was with Lytton Strachey, with whom she had a long, intimate relationship from ...
... not only contain two letters Bickley wrote to the president , but also Colonel
Henry B. Carrington's letters and reports as ... The Henry B. Carrington Papers ,
Archives Division , Indiana State Library , Indianapolis , reveal Carrington's role
Author: Frank L. Klement
Publisher: LSU Press
During the agonizing days of the Civil War four secret political societies, often known as dark lantern societies, became household words throughout the North. Three of these groups--the Knights of the Golden Circle, the Order of American Knights, and the Sons of Liberty--supposedly were umbrellas for antiwar Democrats and were reportedly involved in treasonable activities. The Union League, on the other hand, was a patriotic political organization intent upon buttressing northern morale and giving support to the war program of the Lincoln administration. The accusations and counter accusations that passed between these opposing forces helped spread fantastic rumors about their power and influence. Treason trials held in Cincinnati and Indianapolis based convictions on hearsay, while the leaders of the Order of American Knights and the Knights of the Golden Circle spent much of the war in prison without benefit of trial. Today reputable reference sources still matter-of-factly credit these societies with large memberships and evil motives.In Dark Lanterns Frank L Klemment refutes past historical theories and shows quite clearly that these societies were never much more then paper-based organizations with vague goals and little ability to carry them out. Recounting the actual histories of these organizations, he shows how they were senationalized, even fictionalized, in both Republican and Democratic newspaper and magazine exposés. He also probes the trials arising from the supposed conspiracy to establish a separate confederacy in the Midwest and the so-called Camp Douglas conspiracy, which was intended to release the Confederate prisoners housed there. Despite the furor they generated, Klement concludes that these dark lantern societies were essentially engaged in nothing more than a war of words and that their alleged power was greatly exaggerated by political propaganda.Meticulously researched and lucidly argued, Dark Lanterns explores a controversial and puzzling aspect of the Civil war. It will be hard to dispute Klements' finding that generations of historians have swallowed whole a tale that was largely the product of myth and legend.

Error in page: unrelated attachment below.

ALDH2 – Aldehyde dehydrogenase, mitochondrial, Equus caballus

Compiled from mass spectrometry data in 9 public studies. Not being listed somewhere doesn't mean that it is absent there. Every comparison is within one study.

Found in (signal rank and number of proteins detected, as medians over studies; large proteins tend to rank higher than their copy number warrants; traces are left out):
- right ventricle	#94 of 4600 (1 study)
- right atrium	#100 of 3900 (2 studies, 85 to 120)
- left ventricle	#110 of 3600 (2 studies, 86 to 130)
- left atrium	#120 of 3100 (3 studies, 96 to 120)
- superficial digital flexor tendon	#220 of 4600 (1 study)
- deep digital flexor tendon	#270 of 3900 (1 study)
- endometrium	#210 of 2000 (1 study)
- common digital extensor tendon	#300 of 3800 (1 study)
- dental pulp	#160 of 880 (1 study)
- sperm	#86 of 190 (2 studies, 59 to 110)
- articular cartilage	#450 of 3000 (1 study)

Under those circumstances , Mr. Grenville Murray the next day , presuming that
Lord Carrington had acted under some great misapprehension , wrote a letter to
his solicitors , which he requested to be forwarded to Lord Carrington . The letter